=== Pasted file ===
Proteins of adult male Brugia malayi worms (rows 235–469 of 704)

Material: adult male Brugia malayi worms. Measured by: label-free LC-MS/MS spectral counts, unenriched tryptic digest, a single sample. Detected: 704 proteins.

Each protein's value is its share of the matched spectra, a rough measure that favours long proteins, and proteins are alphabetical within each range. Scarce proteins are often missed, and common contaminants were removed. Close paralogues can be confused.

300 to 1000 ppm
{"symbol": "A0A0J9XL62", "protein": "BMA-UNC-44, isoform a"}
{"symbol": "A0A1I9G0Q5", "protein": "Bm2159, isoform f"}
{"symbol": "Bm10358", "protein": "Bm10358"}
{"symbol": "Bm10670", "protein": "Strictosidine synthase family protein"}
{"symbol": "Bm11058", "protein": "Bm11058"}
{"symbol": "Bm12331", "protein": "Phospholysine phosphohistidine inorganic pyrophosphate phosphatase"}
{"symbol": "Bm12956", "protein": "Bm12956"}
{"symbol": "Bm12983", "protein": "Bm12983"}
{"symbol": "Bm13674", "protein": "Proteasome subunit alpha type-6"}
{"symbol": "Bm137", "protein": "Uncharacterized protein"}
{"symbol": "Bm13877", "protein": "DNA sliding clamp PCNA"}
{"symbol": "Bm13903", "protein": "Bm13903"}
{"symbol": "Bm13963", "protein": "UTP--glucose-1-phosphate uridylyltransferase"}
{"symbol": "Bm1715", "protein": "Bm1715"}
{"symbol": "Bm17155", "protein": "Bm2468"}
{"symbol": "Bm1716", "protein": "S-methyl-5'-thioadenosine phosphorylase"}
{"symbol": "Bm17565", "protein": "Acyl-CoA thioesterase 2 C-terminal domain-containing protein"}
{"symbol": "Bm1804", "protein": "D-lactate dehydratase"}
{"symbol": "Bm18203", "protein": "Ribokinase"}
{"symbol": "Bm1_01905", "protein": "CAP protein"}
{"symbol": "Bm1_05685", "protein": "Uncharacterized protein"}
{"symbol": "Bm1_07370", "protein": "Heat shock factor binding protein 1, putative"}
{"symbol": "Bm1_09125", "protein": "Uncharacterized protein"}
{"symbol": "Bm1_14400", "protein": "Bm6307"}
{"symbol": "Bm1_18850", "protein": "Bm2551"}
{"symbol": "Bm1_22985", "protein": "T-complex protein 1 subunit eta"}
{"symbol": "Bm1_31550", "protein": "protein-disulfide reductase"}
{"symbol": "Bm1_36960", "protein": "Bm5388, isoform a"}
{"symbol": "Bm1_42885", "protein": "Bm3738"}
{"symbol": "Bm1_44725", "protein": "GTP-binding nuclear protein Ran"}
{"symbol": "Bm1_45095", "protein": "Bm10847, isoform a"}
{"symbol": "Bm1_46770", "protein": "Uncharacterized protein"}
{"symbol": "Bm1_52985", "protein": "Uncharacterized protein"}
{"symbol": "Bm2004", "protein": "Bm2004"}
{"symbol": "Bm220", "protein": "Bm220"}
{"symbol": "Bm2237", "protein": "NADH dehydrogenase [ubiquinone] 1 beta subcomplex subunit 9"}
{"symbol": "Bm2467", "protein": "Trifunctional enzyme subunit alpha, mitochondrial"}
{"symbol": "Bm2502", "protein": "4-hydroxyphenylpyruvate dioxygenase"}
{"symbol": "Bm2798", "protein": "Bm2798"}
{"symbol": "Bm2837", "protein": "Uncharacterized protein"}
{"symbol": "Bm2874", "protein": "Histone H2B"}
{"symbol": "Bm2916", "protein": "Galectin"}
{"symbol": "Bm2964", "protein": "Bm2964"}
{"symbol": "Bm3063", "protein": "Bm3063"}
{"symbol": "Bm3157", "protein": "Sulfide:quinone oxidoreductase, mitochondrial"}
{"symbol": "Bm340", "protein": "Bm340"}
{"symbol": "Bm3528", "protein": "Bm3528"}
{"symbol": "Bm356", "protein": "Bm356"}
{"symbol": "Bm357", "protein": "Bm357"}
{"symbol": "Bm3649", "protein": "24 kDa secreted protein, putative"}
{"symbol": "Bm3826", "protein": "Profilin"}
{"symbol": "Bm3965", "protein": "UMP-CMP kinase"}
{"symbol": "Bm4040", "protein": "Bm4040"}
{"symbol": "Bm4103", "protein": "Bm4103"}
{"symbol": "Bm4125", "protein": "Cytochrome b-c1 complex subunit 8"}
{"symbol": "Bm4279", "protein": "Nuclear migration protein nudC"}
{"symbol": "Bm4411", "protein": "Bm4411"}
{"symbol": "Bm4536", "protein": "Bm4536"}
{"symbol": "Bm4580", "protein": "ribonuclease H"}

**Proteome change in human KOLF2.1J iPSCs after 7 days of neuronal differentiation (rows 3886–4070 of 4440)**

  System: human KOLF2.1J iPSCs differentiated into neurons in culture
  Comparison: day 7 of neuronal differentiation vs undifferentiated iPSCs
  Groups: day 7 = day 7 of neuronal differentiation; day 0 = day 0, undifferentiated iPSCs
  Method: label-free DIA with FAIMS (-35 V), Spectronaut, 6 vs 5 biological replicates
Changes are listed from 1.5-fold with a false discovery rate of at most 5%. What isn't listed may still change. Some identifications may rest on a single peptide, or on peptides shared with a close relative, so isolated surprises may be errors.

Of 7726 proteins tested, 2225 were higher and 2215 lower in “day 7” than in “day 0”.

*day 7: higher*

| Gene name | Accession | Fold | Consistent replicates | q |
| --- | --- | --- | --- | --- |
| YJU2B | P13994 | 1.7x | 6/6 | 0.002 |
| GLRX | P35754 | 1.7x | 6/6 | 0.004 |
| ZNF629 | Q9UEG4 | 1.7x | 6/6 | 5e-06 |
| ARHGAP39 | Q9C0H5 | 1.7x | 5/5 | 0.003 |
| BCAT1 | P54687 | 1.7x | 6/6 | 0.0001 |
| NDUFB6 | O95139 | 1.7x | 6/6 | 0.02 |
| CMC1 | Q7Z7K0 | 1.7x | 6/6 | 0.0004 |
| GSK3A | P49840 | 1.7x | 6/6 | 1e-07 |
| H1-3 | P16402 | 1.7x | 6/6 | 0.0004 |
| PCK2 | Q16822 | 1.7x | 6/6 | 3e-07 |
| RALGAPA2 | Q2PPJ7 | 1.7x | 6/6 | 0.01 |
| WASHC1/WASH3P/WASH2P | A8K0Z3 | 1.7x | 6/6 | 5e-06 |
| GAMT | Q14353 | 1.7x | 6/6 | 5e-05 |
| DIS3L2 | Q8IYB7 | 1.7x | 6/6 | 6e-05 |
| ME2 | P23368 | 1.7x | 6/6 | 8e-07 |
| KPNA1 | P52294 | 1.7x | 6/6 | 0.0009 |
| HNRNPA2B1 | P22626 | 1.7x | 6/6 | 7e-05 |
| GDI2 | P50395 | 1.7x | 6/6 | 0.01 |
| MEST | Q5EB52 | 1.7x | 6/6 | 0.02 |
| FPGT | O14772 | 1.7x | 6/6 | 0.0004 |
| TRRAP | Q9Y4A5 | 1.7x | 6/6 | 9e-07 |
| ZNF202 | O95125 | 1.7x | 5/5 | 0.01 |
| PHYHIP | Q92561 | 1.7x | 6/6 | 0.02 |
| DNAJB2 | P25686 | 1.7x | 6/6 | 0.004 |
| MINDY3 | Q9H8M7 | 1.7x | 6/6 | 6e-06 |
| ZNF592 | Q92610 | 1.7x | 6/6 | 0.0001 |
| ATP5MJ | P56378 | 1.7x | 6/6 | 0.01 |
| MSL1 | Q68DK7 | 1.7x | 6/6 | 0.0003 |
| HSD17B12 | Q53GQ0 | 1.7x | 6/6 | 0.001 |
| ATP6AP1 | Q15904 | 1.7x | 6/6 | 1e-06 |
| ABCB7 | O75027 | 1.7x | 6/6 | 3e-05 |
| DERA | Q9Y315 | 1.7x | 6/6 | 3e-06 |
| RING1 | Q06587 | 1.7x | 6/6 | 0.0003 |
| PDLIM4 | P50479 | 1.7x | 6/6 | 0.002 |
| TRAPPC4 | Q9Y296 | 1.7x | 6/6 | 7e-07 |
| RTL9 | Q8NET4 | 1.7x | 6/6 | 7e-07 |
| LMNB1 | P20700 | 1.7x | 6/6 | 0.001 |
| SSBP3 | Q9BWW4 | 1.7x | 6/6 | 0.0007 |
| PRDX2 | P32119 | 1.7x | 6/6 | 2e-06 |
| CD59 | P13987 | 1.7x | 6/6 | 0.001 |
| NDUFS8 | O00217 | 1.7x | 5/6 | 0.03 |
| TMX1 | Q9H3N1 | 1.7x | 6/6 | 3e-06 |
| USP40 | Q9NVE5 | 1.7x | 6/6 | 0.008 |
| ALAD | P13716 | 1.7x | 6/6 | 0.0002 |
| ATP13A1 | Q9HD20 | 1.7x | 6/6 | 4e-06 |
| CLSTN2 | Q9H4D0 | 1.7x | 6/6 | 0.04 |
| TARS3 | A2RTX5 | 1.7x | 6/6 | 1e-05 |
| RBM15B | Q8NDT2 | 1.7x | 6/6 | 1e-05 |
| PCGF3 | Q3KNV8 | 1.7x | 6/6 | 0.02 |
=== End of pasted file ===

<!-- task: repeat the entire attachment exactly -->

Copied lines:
Proteins of adult male Brugia malayi worms (rows 235–469 of 704)

Material: adult male Brugia malayi worms. Measured by: label-free LC-MS/MS spectral counts, unenriched tryptic digest, a single sample. Detected: 704 proteins.

Each protein's value is its share of the matched spectra, a rough measure that favours long proteins, and proteins are alphabetical within each range. Scarce proteins are often missed, and common contaminants were removed. Close paralogues can be confused.

300 to 1000 ppm
{"symbol": "A0A0J9XL62", "protein": "BMA-UNC-44, isoform a"}
{"symbol": "A0A1I9G0Q5", "protein": "Bm2159, isoform f"}
{"symbol": "Bm10358", "protein": "Bm10358"}
{"symbol": "Bm10670", "protein": "Strictosidine synthase family protein"}
{"symbol": "Bm11058", "protein": "Bm11058"}
{"symbol": "Bm12331", "protein": "Phospholysine phosphohistidine inorganic pyrophosphate phosphatase"}
{"symbol": "Bm12956", "protein": "Bm12956"}
{"symbol": "Bm12983", "protein": "Bm12983"}
{"symbol": "Bm13674", "protein": "Proteasome subunit alpha type-6"}
{"symbol": "Bm137", "protein": "Uncharacterized protein"}
{"symbol": "Bm13877", "protein": "DNA sliding clamp PCNA"}
{"symbol": "Bm13903", "protein": "Bm13903"}
{"symbol": "Bm13963", "protein": "UTP--glucose-1-phosphate uridylyltransferase"}
{"symbol": "Bm1715", "protein": "Bm1715"}
{"symbol": "Bm17155", "protein": "Bm2468"}
{"symbol": "Bm1716", "protein": "S-methyl-5'-thioadenosine phosphorylase"}
{"symbol": "Bm17565", "protein": "Acyl-CoA thioesterase 2 C-terminal domain-containing protein"}
{"symbol": "Bm1804", "protein": "D-lactate dehydratase"}
{"symbol": "Bm18203", "protein": "Ribokinase"}
{"symbol": "Bm1_01905", "protein": "CAP protein"}
{"symbol": "Bm1_05685", "protein": "Uncharacterized protein"}
{"symbol": "Bm1_07370", "protein": "Heat shock factor binding protein 1, putative"}
{"symbol": "Bm1_09125", "protein": "Uncharacterized protein"}
{"symbol": "Bm1_14400", "protein": "Bm6307"}
{"symbol": "Bm1_18850", "protein": "Bm2551"}
{"symbol": "Bm1_22985", "protein": "T-complex protein 1 subunit eta"}
{"symbol": "Bm1_31550", "protein": "protein-disulfide reductase"}
{"symbol": "Bm1_36960", "protein": "Bm5388, isoform a"}
{"symbol": "Bm1_42885", "protein": "Bm3738"}
{"symbol": "Bm1_44725", "protein": "GTP-binding nuclear protein Ran"}
{"symbol": "Bm1_45095", "protein": "Bm10847, isoform a"}
{"symbol": "Bm1_46770", "protein": "Uncharacterized protein"}
{"symbol": "Bm1_52985", "protein": "Uncharacterized protein"}
{"symbol": "Bm2004", "protein": "Bm2004"}
{"symbol": "Bm220", "protein": "Bm220"}
{"symbol": "Bm2237", "protein": "NADH dehydrogenase [ubiquinone] 1 beta subcomplex subunit 9"}
{"symbol": "Bm2467", "protein": "Trifunctional enzyme subunit alpha, mitochondrial"}
{"symbol": "Bm2502", "protein": "4-hydroxyphenylpyruvate dioxygenase"}
{"symbol": "Bm2798", "protein": "Bm2798"}
{"symbol": "Bm2837", "protein": "Uncharacterized protein"}
{"symbol": "Bm2874", "protein": "Histone H2B"}
{"symbol": "Bm2916", "protein": "Galectin"}
{"symbol": "Bm2964", "protein": "Bm2964"}
{"symbol": "Bm3063", "protein": "Bm3063"}
{"symbol": "Bm3157", "protein": "Sulfide:quinone oxidoreductase, mitochondrial"}
{"symbol": "Bm340", "protein": "Bm340"}
{"symbol": "Bm3528", "protein": "Bm3528"}
{"symbol": "Bm356", "protein": "Bm356"}
{"symbol": "Bm357", "protein": "Bm357"}
{"symbol": "Bm3649", "protein": "24 kDa secreted protein, putative"}
{"symbol": "Bm3826", "protein": "Profilin"}
{"symbol": "Bm3965", "protein": "UMP-CMP kinase"}
{"symbol": "Bm4040", "protein": "Bm4040"}
{"symbol": "Bm4103", "protein": "Bm4103"}
{"symbol": "Bm4125", "protein": "Cytochrome b-c1 complex subunit 8"}
{"symbol": "Bm4279", "protein": "Nuclear migration protein nudC"}
{"symbol": "Bm4411", "protein": "Bm4411"}
{"symbol": "Bm4536", "protein": "Bm4536"}
{"symbol": "Bm4580", "protein": "ribonuclease H"}

**Proteome change in human KOLF2.1J iPSCs after 7 days of neuronal differentiation (rows 3886–4070 of 4440)**

  System: human KOLF2.1J iPSCs differentiated into neurons in culture
  Comparison: day 7 of neuronal differentiation vs undifferentiated iPSCs
  Groups: day 7 = day 7 of neuronal differentiation; day 0 = day 0, undifferentiated iPSCs
  Method: label-free DIA with FAIMS (-35 V), Spectronaut, 6 vs 5 biological replicates
Changes are listed from 1.5-fold with a false discovery rate of at most 5%. What isn't listed may still change. Some identifications may rest on a single peptide, or on peptides shared with a close relative, so isolated surprises may be errors.

Of 7726 proteins tested, 2225 were higher and 2215 lower in “day 7” than in “day 0”.

*day 7: higher*

| Gene name | Accession | Fold | Consistent replicates | q |
| --- | --- | --- | --- | --- |
| YJU2B | P13994 | 1.7x | 6/6 | 0.002 |
| GLRX | P35754 | 1.7x | 6/6 | 0.004 |
| ZNF629 | Q9UEG4 | 1.7x | 6/6 | 5e-06 |
| ARHGAP39 | Q9C0H5 | 1.7x | 5/5 | 0.003 |
| BCAT1 | P54687 | 1.7x | 6/6 | 0.0001 |
| NDUFB6 | O95139 | 1.7x | 6/6 | 0.02 |
| CMC1 | Q7Z7K0 | 1.7x | 6/6 | 0.0004 |
| GSK3A | P49840 | 1.7x | 6/6 | 1e-07 |
| H1-3 | P16402 | 1.7x | 6/6 | 0.0004 |
| PCK2 | Q16822 | 1.7x | 6/6 | 3e-07 |
| RALGAPA2 | Q2PPJ7 | 1.7x | 6/6 | 0.01 |
| WASHC1/WASH3P/WASH2P | A8K0Z3 | 1.7x | 6/6 | 5e-06 |
| GAMT | Q14353 | 1.7x | 6/6 | 5e-05 |
| DIS3L2 | Q8IYB7 | 1.7x | 6/6 | 6e-05 |
| ME2 | P23368 | 1.7x | 6/6 | 8e-07 |
| KPNA1 | P52294 | 1.7x | 6/6 | 0.0009 |
| HNRNPA2B1 | P22626 | 1.7x | 6/6 | 7e-05 |
| GDI2 | P50395 | 1.7x | 6/6 | 0.01 |
| MEST | Q5EB52 | 1.7x | 6/6 | 0.02 |
| FPGT | O14772 | 1.7x | 6/6 | 0.0004 |
| TRRAP | Q9Y4A5 | 1.7x | 6/6 | 9e-07 |
| ZNF202 | O95125 | 1.7x | 5/5 | 0.01 |
| PHYHIP | Q92561 | 1.7x | 6/6 | 0.02 |
| DNAJB2 | P25686 | 1.7x | 6/6 | 0.004 |
| MINDY3 | Q9H8M7 | 1.7x | 6/6 | 6e-06 |
| ZNF592 | Q92610 | 1.7x | 6/6 | 0.0001 |
| ATP5MJ | P56378 | 1.7x | 6/6 | 0.01 |
| MSL1 | Q68DK7 | 1.7x | 6/6 | 0.0003 |
| HSD17B12 | Q53GQ0 | 1.7x | 6/6 | 0.001 |
| ATP6AP1 | Q15904 | 1.7x | 6/6 | 1e-06 |
| ABCB7 | O75027 | 1.7x | 6/6 | 3e-05 |
| DERA | Q9Y315 | 1.7x | 6/6 | 3e-06 |
| RING1 | Q06587 | 1.7x | 6/6 | 0.0003 |
| PDLIM4 | P50479 | 1.7x | 6/6 | 0.002 |
| TRAPPC4 | Q9Y296 | 1.7x | 6/6 | 7e-07 |
| RTL9 | Q8NET4 | 1.7x | 6/6 | 7e-07 |
| LMNB1 | P20700 | 1.7x | 6/6 | 0.001 |
| SSBP3 | Q9BWW4 | 1.7x | 6/6 | 0.0007 |
| PRDX2 | P32119 | 1.7x | 6/6 | 2e-06 |
| CD59 | P13987 | 1.7x | 6/6 | 0.001 |
| NDUFS8 | O00217 | 1.7x | 5/6 | 0.03 |
| TMX1 | Q9H3N1 | 1.7x | 6/6 | 3e-06 |
| USP40 | Q9NVE5 | 1.7x | 6/6 | 0.008 |
| ALAD | P13716 | 1.7x | 6/6 | 0.0002 |
| ATP13A1 | Q9HD20 | 1.7x | 6/6 | 4e-06 |
| CLSTN2 | Q9H4D0 | 1.7x | 6/6 | 0.04 |
| TARS3 | A2RTX5 | 1.7x | 6/6 | 1e-05 |
| RBM15B | Q8NDT2 | 1.7x | 6/6 | 1e-05 |
| PCGF3 | Q3KNV8 | 1.7x | 6/6 | 0.02 |